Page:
Editorial comment – Pulling all stops on road safety

Police at the accident scene at Waidra, Baulevu outside Nausori. Picture: LITIA CAVA

AS police worked on gathering information about an accident outside Nausori yesterday, at least one family was keeping its hopes alive that their relative would return home.

A vehicle is in the Rewa River as police try to determine the number of people who were in it.

Tasleem Ali, 18, who recently got his driver’s licence, is believed to have been in the family vehicle that veered off the road at Waidra in Baulevu early yesterday morning.

Yesterday, police spokeswoman Ana Naisoro said there was still no confirmation whether there were other passengers in the vehicle.

Yesterday’s search had to be called off because of unfavourable weather.

The disappearance of the vehicle remains a mystery for Taslim’s mother Rehana Ali.

As our report on Page 7 today reveals, Ms Ali lost her husband eight months ago and yesterday disaster struck again when she discovered that her son was missing from their home in Kasavu.

Ms Ali confirmed her son got his driver’s licence a few months ago.

Like many youngsters his age, Taslim also harboured dreams.

He yearned to be a soccer player.

He had recently purchased new soccer boots and balls and was passionate about soccer.

Victims of road accidents would have had emotional attachments.

There would be family members who valued them, and loved them.

That is the harsh reality of road accidents!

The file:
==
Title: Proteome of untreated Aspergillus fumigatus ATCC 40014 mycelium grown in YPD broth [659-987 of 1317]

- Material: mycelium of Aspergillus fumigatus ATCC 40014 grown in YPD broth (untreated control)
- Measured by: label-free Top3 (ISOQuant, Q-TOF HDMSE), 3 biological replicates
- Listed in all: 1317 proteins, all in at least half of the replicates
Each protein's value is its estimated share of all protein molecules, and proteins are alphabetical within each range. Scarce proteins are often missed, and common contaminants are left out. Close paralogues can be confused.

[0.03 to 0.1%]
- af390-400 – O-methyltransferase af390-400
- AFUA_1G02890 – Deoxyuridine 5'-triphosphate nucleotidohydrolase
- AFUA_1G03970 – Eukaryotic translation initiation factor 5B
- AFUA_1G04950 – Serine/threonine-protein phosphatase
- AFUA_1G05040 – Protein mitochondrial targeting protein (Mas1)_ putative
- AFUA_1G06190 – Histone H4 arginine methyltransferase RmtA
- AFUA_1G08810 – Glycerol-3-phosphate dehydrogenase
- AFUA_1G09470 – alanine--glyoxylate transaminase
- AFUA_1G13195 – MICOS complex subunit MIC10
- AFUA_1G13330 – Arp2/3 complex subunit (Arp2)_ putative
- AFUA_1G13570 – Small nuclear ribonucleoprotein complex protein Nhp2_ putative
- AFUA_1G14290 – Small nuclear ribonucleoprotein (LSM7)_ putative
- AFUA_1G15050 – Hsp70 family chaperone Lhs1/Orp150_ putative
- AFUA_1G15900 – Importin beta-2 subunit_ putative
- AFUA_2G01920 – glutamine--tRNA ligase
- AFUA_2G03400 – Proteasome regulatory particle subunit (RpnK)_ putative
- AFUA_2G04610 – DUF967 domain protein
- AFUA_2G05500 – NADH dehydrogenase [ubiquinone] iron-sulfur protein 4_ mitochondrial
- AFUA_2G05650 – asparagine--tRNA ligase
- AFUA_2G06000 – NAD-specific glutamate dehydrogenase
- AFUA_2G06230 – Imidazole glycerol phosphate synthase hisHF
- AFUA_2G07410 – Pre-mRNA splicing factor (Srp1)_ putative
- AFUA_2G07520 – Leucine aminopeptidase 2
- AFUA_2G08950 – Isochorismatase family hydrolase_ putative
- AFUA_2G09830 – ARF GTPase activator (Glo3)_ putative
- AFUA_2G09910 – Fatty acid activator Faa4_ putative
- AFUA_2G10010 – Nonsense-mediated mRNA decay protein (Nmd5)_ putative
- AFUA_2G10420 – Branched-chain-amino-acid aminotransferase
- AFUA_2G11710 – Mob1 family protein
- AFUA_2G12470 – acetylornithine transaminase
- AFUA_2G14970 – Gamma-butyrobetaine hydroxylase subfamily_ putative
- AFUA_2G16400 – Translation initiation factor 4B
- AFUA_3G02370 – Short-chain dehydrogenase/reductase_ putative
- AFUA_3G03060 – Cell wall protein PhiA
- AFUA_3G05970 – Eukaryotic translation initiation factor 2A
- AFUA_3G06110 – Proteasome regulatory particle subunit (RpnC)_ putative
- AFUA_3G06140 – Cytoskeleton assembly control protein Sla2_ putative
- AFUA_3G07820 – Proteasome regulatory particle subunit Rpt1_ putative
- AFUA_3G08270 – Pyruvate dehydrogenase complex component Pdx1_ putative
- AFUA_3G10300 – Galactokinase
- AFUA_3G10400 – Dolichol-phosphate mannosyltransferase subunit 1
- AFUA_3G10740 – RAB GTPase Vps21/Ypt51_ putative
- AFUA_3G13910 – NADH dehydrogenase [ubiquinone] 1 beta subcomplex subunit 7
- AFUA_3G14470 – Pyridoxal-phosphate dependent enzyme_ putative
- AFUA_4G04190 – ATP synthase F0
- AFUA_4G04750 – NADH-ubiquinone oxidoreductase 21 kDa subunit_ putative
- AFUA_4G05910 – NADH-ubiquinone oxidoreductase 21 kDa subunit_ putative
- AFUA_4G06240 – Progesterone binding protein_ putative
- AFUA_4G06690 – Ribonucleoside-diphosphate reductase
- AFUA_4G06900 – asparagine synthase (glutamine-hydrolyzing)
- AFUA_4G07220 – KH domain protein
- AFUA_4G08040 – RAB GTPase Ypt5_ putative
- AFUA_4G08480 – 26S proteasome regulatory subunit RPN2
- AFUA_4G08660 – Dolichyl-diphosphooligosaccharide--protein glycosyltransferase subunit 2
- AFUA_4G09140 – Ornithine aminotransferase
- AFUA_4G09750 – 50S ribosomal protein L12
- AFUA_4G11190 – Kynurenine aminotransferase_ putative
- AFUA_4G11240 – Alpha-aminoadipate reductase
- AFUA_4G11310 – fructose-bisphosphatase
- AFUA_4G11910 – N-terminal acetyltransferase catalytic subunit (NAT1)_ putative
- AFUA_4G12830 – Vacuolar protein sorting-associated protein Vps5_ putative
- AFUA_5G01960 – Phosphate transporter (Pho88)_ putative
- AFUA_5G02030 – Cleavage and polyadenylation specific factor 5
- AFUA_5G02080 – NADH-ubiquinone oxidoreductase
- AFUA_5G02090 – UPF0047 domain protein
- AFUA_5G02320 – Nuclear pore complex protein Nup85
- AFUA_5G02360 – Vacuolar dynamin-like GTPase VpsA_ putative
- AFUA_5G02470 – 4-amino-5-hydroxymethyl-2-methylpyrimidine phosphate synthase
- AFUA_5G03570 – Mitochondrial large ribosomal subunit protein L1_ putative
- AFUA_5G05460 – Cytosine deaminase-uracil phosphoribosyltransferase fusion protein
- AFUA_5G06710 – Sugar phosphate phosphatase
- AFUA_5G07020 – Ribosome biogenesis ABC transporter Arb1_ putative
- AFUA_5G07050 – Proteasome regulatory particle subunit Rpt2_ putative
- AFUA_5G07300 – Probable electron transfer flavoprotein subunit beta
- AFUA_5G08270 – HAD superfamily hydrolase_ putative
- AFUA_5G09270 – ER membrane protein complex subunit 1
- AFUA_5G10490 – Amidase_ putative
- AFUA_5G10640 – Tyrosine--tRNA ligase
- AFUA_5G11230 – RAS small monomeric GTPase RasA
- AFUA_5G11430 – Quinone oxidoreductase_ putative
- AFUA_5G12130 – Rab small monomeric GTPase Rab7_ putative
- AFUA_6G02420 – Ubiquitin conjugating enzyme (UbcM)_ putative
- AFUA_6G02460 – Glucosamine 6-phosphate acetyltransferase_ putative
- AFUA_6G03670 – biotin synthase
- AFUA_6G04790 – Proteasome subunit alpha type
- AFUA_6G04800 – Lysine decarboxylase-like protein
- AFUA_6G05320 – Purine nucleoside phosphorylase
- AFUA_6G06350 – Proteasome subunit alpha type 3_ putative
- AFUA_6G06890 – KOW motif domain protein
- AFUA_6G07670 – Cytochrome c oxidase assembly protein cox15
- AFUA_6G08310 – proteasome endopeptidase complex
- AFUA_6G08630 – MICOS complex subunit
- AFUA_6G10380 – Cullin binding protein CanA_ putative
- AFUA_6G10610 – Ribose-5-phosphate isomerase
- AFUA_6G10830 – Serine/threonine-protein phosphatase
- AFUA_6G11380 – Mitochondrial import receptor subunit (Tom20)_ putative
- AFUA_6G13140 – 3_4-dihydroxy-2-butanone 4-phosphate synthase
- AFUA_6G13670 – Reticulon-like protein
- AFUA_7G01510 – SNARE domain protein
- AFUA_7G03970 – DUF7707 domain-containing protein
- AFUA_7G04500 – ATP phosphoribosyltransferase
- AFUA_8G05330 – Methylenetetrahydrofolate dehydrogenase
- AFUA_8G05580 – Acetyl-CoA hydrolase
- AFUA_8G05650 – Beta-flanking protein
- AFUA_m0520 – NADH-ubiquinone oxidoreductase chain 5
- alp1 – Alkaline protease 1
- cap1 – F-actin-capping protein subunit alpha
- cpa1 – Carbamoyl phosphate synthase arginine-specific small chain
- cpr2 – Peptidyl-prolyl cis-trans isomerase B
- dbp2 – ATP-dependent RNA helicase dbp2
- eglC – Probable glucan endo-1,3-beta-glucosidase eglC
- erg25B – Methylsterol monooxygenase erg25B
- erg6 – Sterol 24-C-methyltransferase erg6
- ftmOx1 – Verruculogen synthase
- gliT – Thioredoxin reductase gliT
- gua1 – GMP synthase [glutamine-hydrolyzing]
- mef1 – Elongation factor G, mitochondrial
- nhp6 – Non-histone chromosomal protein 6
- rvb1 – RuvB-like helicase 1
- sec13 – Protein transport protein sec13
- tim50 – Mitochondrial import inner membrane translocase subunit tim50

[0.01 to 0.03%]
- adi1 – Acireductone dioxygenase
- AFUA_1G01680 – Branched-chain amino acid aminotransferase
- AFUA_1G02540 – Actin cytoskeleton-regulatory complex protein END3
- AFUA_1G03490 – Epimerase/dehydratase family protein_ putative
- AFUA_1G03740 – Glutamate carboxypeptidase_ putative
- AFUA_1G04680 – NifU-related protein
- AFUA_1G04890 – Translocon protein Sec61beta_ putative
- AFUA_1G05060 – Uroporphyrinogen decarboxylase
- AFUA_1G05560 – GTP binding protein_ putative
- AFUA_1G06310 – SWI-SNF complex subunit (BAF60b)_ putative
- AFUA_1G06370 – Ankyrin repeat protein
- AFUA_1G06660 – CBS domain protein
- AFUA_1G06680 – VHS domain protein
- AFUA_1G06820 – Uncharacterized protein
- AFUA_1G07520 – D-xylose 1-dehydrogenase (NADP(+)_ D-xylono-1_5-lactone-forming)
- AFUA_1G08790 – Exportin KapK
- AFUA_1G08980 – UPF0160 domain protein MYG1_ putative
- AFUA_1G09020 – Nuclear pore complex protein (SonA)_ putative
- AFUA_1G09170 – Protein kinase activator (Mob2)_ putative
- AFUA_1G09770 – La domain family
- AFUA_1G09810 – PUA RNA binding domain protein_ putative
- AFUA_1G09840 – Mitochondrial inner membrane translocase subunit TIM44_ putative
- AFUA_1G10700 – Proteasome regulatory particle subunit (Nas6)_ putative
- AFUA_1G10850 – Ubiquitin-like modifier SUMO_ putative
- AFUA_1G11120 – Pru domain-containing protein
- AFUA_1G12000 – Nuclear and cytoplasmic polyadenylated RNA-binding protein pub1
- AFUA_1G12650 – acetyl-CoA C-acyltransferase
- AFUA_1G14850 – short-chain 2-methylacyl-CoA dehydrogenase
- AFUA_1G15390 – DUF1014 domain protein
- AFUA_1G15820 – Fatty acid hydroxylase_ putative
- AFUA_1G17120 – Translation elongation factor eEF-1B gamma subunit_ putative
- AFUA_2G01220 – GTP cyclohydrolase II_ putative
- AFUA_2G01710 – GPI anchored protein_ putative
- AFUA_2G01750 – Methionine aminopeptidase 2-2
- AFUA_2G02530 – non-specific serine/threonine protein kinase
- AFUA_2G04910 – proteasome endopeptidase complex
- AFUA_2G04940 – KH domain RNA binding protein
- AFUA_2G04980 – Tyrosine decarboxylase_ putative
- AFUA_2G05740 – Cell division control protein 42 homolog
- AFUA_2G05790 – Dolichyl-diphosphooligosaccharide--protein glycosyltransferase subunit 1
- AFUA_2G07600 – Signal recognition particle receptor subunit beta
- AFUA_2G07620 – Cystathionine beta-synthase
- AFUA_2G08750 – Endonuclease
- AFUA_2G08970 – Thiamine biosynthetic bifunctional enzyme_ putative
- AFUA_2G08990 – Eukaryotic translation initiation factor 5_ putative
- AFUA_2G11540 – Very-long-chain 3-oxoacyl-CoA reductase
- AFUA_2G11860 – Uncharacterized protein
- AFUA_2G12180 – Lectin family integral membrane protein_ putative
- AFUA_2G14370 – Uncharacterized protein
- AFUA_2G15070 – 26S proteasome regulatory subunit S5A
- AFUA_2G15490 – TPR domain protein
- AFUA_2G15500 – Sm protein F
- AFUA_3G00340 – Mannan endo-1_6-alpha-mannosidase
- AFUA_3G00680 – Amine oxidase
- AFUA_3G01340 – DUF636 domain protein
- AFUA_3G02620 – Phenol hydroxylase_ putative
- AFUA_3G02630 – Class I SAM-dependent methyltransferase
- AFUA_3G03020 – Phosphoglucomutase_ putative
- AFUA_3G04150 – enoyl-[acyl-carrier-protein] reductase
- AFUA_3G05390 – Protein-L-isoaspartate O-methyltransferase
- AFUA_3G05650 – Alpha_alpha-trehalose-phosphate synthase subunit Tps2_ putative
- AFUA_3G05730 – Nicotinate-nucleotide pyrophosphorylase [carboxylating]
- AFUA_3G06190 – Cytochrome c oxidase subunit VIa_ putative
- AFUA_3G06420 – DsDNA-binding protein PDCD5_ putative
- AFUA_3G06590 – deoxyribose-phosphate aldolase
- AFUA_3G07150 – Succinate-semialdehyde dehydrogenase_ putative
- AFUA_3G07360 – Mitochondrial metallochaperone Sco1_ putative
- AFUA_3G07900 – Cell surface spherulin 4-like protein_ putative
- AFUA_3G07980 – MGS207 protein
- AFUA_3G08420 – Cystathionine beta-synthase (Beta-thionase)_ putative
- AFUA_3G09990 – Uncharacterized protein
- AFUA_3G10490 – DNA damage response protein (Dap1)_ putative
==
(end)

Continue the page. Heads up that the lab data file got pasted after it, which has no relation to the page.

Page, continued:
In an ideal world, they shouldn’t be happening anyway!

In an ideal world, laws that govern road usage would keep us safe.

They serve as guidelines for all road users.

They are designed to keep vehicles apart, specifically detail the speed we should be travelling on, clearly mark out options available for us from the right to pull over, coming to a stop, to overtaking on the highway.

They are there to keep us safe.

Unfortunately, this isn’t always the case.

We do not live in an ideal world.

Accidents happen because we allow them to.

As investigations continue, we are left to consider the turn of events and whether we are doing enough to put a stop to it.

Every year we have campaigns that target road safety issues.

Yet every year, we still stare at a brick wall as accidents continue to happen around the country.

We can either choose to ignore the campaigns or do the sensible thing and adhere strictly to the laws of our land governing road usage.

It isn’t going to be an easy task putting a stop to road accidents, but it can be done.

We must raise our level of awareness in terms of road safety.

Common sense factors quite heavily in this process.

We should work together to stop the carnage on our roads.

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